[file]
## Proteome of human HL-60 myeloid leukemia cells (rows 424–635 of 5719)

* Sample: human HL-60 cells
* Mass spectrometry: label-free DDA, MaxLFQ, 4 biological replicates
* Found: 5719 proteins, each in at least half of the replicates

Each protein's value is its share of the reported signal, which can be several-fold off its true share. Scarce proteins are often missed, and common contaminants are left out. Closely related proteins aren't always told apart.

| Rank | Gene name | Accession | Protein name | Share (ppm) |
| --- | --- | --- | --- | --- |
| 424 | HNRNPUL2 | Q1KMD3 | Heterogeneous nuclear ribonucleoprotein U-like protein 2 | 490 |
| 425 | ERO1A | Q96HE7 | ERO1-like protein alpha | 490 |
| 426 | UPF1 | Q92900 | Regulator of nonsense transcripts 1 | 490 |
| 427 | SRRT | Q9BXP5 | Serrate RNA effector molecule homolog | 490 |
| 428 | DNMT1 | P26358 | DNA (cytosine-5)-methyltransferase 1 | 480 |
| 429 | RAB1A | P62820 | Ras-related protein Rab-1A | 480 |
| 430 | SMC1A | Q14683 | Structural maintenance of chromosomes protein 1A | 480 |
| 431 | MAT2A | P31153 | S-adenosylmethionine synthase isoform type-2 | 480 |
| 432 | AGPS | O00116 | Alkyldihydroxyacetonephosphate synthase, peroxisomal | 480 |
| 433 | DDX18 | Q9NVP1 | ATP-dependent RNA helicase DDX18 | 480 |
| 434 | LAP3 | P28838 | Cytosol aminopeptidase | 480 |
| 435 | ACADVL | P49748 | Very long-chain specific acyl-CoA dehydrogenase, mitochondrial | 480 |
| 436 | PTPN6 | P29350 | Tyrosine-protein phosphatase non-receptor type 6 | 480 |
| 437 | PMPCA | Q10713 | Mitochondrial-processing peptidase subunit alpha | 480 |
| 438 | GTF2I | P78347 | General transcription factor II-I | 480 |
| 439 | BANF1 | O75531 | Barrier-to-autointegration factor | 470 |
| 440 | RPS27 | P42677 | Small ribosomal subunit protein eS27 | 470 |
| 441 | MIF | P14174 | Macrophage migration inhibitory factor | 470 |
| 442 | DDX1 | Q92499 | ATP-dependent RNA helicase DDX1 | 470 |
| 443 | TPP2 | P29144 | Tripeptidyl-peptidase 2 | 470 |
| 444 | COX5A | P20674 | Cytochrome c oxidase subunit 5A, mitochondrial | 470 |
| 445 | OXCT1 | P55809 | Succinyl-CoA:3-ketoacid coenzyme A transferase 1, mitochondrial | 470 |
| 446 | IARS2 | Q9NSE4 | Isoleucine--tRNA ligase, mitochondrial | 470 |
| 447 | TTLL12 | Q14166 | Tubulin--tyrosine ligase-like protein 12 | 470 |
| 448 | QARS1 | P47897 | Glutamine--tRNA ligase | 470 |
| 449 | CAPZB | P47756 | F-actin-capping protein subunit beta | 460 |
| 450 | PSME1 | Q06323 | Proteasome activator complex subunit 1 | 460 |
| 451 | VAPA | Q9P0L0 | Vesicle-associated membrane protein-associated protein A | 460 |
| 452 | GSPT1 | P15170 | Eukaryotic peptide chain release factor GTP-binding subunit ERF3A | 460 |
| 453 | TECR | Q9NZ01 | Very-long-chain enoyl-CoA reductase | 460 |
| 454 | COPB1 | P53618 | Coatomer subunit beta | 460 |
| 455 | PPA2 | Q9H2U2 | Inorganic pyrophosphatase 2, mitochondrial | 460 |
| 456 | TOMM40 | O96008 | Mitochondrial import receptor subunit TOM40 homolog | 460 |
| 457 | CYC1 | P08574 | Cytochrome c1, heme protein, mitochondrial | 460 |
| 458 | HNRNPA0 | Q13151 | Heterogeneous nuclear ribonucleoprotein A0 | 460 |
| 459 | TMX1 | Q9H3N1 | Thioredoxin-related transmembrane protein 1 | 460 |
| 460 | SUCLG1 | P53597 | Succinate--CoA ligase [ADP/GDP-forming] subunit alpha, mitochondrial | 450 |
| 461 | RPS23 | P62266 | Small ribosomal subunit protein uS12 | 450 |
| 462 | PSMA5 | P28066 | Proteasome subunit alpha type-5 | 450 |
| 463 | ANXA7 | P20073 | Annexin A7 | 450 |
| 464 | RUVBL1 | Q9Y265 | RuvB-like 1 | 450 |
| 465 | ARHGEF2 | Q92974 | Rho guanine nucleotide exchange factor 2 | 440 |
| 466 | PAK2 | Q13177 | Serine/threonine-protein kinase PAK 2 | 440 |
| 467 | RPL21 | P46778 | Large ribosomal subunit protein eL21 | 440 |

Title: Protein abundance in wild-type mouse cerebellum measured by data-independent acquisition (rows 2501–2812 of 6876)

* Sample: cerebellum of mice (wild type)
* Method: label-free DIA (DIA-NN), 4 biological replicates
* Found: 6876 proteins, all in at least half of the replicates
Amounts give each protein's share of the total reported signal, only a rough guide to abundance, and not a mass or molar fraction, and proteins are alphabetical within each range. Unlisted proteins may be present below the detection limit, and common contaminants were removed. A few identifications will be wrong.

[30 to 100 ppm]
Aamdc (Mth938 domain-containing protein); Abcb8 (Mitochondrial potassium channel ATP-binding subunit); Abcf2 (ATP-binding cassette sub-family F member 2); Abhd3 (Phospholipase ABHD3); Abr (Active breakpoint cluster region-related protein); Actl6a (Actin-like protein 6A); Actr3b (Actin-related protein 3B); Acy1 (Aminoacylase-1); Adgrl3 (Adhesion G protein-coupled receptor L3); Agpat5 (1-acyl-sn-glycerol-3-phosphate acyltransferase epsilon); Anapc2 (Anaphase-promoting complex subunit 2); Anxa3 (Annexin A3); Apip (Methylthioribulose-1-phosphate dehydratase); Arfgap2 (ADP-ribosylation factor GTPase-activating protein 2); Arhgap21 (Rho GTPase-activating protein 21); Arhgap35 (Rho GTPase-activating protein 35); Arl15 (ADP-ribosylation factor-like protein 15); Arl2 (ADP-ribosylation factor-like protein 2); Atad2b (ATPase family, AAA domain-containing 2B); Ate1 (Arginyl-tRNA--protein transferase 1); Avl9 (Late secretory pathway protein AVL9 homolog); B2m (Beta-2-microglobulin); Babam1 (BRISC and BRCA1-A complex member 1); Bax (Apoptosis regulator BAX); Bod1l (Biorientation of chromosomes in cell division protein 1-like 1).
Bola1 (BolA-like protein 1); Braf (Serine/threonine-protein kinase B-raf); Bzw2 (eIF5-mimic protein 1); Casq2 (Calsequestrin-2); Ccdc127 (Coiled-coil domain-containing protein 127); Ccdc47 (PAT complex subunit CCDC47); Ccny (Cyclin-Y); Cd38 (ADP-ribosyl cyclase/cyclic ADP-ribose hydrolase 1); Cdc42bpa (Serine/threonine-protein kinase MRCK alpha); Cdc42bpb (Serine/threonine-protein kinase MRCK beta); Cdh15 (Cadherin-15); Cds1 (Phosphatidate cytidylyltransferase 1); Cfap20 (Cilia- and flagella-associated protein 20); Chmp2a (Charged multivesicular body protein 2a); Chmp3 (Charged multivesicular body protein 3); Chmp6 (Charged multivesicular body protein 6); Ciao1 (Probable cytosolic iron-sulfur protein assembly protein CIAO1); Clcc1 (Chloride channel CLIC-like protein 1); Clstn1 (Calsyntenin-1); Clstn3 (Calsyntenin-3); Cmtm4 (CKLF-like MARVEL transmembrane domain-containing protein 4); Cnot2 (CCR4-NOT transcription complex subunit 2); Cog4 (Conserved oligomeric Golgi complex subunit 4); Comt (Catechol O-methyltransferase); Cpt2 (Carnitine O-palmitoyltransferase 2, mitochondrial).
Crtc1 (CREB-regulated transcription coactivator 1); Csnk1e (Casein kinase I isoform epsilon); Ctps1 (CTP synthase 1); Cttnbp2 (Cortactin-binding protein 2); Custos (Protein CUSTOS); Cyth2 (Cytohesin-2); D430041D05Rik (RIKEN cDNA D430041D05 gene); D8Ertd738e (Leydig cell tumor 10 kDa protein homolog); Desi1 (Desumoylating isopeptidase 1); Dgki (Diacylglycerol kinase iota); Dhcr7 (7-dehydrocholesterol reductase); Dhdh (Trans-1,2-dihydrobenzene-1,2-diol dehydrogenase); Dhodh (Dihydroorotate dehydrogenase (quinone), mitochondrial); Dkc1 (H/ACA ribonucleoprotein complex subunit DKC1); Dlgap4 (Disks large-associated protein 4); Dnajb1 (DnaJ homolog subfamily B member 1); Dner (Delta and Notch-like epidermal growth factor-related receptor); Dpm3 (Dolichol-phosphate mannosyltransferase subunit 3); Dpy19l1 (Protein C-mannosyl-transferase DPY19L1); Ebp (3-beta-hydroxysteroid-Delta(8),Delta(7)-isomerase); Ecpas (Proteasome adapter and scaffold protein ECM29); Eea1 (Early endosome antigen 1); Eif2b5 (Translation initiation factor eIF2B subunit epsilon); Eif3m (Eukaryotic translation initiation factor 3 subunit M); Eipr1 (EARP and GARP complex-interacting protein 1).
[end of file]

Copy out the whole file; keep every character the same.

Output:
## Proteome of human HL-60 myeloid leukemia cells (rows 424–635 of 5719)

* Sample: human HL-60 cells
* Mass spectrometry: label-free DDA, MaxLFQ, 4 biological replicates
* Found: 5719 proteins, each in at least half of the replicates

Each protein's value is its share of the reported signal, which can be several-fold off its true share. Scarce proteins are often missed, and common contaminants are left out. Closely related proteins aren't always told apart.

| Rank | Gene name | Accession | Protein name | Share (ppm) |
| --- | --- | --- | --- | --- |
| 424 | HNRNPUL2 | Q1KMD3 | Heterogeneous nuclear ribonucleoprotein U-like protein 2 | 490 |
| 425 | ERO1A | Q96HE7 | ERO1-like protein alpha | 490 |
| 426 | UPF1 | Q92900 | Regulator of nonsense transcripts 1 | 490 |
| 427 | SRRT | Q9BXP5 | Serrate RNA effector molecule homolog | 490 |
| 428 | DNMT1 | P26358 | DNA (cytosine-5)-methyltransferase 1 | 480 |
| 429 | RAB1A | P62820 | Ras-related protein Rab-1A | 480 |
| 430 | SMC1A | Q14683 | Structural maintenance of chromosomes protein 1A | 480 |
| 431 | MAT2A | P31153 | S-adenosylmethionine synthase isoform type-2 | 480 |
| 432 | AGPS | O00116 | Alkyldihydroxyacetonephosphate synthase, peroxisomal | 480 |
| 433 | DDX18 | Q9NVP1 | ATP-dependent RNA helicase DDX18 | 480 |
| 434 | LAP3 | P28838 | Cytosol aminopeptidase | 480 |
| 435 | ACADVL | P49748 | Very long-chain specific acyl-CoA dehydrogenase, mitochondrial | 480 |
| 436 | PTPN6 | P29350 | Tyrosine-protein phosphatase non-receptor type 6 | 480 |
| 437 | PMPCA | Q10713 | Mitochondrial-processing peptidase subunit alpha | 480 |
| 438 | GTF2I | P78347 | General transcription factor II-I | 480 |
| 439 | BANF1 | O75531 | Barrier-to-autointegration factor | 470 |
| 440 | RPS27 | P42677 | Small ribosomal subunit protein eS27 | 470 |
| 441 | MIF | P14174 | Macrophage migration inhibitory factor | 470 |
| 442 | DDX1 | Q92499 | ATP-dependent RNA helicase DDX1 | 470 |
| 443 | TPP2 | P29144 | Tripeptidyl-peptidase 2 | 470 |
| 444 | COX5A | P20674 | Cytochrome c oxidase subunit 5A, mitochondrial | 470 |
| 445 | OXCT1 | P55809 | Succinyl-CoA:3-ketoacid coenzyme A transferase 1, mitochondrial | 470 |
| 446 | IARS2 | Q9NSE4 | Isoleucine--tRNA ligase, mitochondrial | 470 |
| 447 | TTLL12 | Q14166 | Tubulin--tyrosine ligase-like protein 12 | 470 |
| 448 | QARS1 | P47897 | Glutamine--tRNA ligase | 470 |
| 449 | CAPZB | P47756 | F-actin-capping protein subunit beta | 460 |
| 450 | PSME1 | Q06323 | Proteasome activator complex subunit 1 | 460 |
| 451 | VAPA | Q9P0L0 | Vesicle-associated membrane protein-associated protein A | 460 |
| 452 | GSPT1 | P15170 | Eukaryotic peptide chain release factor GTP-binding subunit ERF3A | 460 |
| 453 | TECR | Q9NZ01 | Very-long-chain enoyl-CoA reductase | 460 |
| 454 | COPB1 | P53618 | Coatomer subunit beta | 460 |
| 455 | PPA2 | Q9H2U2 | Inorganic pyrophosphatase 2, mitochondrial | 460 |
| 456 | TOMM40 | O96008 | Mitochondrial import receptor subunit TOM40 homolog | 460 |
| 457 | CYC1 | P08574 | Cytochrome c1, heme protein, mitochondrial | 460 |
| 458 | HNRNPA0 | Q13151 | Heterogeneous nuclear ribonucleoprotein A0 | 460 |
| 459 | TMX1 | Q9H3N1 | Thioredoxin-related transmembrane protein 1 | 460 |
| 460 | SUCLG1 | P53597 | Succinate--CoA ligase [ADP/GDP-forming] subunit alpha, mitochondrial | 450 |
| 461 | RPS23 | P62266 | Small ribosomal subunit protein uS12 | 450 |
| 462 | PSMA5 | P28066 | Proteasome subunit alpha type-5 | 450 |
| 463 | ANXA7 | P20073 | Annexin A7 | 450 |
| 464 | RUVBL1 | Q9Y265 | RuvB-like 1 | 450 |
| 465 | ARHGEF2 | Q92974 | Rho guanine nucleotide exchange factor 2 | 440 |
| 466 | PAK2 | Q13177 | Serine/threonine-protein kinase PAK 2 | 440 |
| 467 | RPL21 | P46778 | Large ribosomal subunit protein eL21 | 440 |

Title: Protein abundance in wild-type mouse cerebellum measured by data-independent acquisition (rows 2501–2812 of 6876)

* Sample: cerebellum of mice (wild type)
* Method: label-free DIA (DIA-NN), 4 biological replicates
* Found: 6876 proteins, all in at least half of the replicates
Amounts give each protein's share of the total reported signal, only a rough guide to abundance, and not a mass or molar fraction, and proteins are alphabetical within each range. Unlisted proteins may be present below the detection limit, and common contaminants were removed. A few identifications will be wrong.

[30 to 100 ppm]
Aamdc (Mth938 domain-containing protein); Abcb8 (Mitochondrial potassium channel ATP-binding subunit); Abcf2 (ATP-binding cassette sub-family F member 2); Abhd3 (Phospholipase ABHD3); Abr (Active breakpoint cluster region-related protein); Actl6a (Actin-like protein 6A); Actr3b (Actin-related protein 3B); Acy1 (Aminoacylase-1); Adgrl3 (Adhesion G protein-coupled receptor L3); Agpat5 (1-acyl-sn-glycerol-3-phosphate acyltransferase epsilon); Anapc2 (Anaphase-promoting complex subunit 2); Anxa3 (Annexin A3); Apip (Methylthioribulose-1-phosphate dehydratase); Arfgap2 (ADP-ribosylation factor GTPase-activating protein 2); Arhgap21 (Rho GTPase-activating protein 21); Arhgap35 (Rho GTPase-activating protein 35); Arl15 (ADP-ribosylation factor-like protein 15); Arl2 (ADP-ribosylation factor-like protein 2); Atad2b (ATPase family, AAA domain-containing 2B); Ate1 (Arginyl-tRNA--protein transferase 1); Avl9 (Late secretory pathway protein AVL9 homolog); B2m (Beta-2-microglobulin); Babam1 (BRISC and BRCA1-A complex member 1); Bax (Apoptosis regulator BAX); Bod1l (Biorientation of chromosomes in cell division protein 1-like 1).
Bola1 (BolA-like protein 1); Braf (Serine/threonine-protein kinase B-raf); Bzw2 (eIF5-mimic protein 1); Casq2 (Calsequestrin-2); Ccdc127 (Coiled-coil domain-containing protein 127); Ccdc47 (PAT complex subunit CCDC47); Ccny (Cyclin-Y); Cd38 (ADP-ribosyl cyclase/cyclic ADP-ribose hydrolase 1); Cdc42bpa (Serine/threonine-protein kinase MRCK alpha); Cdc42bpb (Serine/threonine-protein kinase MRCK beta); Cdh15 (Cadherin-15); Cds1 (Phosphatidate cytidylyltransferase 1); Cfap20 (Cilia- and flagella-associated protein 20); Chmp2a (Charged multivesicular body protein 2a); Chmp3 (Charged multivesicular body protein 3); Chmp6 (Charged multivesicular body protein 6); Ciao1 (Probable cytosolic iron-sulfur protein assembly protein CIAO1); Clcc1 (Chloride channel CLIC-like protein 1); Clstn1 (Calsyntenin-1); Clstn3 (Calsyntenin-3); Cmtm4 (CKLF-like MARVEL transmembrane domain-containing protein 4); Cnot2 (CCR4-NOT transcription complex subunit 2); Cog4 (Conserved oligomeric Golgi complex subunit 4); Comt (Catechol O-methyltransferase); Cpt2 (Carnitine O-palmitoyltransferase 2, mitochondrial).
Crtc1 (CREB-regulated transcription coactivator 1); Csnk1e (Casein kinase I isoform epsilon); Ctps1 (CTP synthase 1); Cttnbp2 (Cortactin-binding protein 2); Custos (Protein CUSTOS); Cyth2 (Cytohesin-2); D430041D05Rik (RIKEN cDNA D430041D05 gene); D8Ertd738e (Leydig cell tumor 10 kDa protein homolog); Desi1 (Desumoylating isopeptidase 1); Dgki (Diacylglycerol kinase iota); Dhcr7 (7-dehydrocholesterol reductase); Dhdh (Trans-1,2-dihydrobenzene-1,2-diol dehydrogenase); Dhodh (Dihydroorotate dehydrogenase (quinone), mitochondrial); Dkc1 (H/ACA ribonucleoprotein complex subunit DKC1); Dlgap4 (Disks large-associated protein 4); Dnajb1 (DnaJ homolog subfamily B member 1); Dner (Delta and Notch-like epidermal growth factor-related receptor); Dpm3 (Dolichol-phosphate mannosyltransferase subunit 3); Dpy19l1 (Protein C-mannosyl-transferase DPY19L1); Ebp (3-beta-hydroxysteroid-Delta(8),Delta(7)-isomerase); Ecpas (Proteasome adapter and scaffold protein ECM29); Eea1 (Early endosome antigen 1); Eif2b5 (Translation initiation factor eIF2B subunit epsilon); Eif3m (Eukaryotic translation initiation factor 3 subunit M); Eipr1 (EARP and GARP complex-interacting protein 1).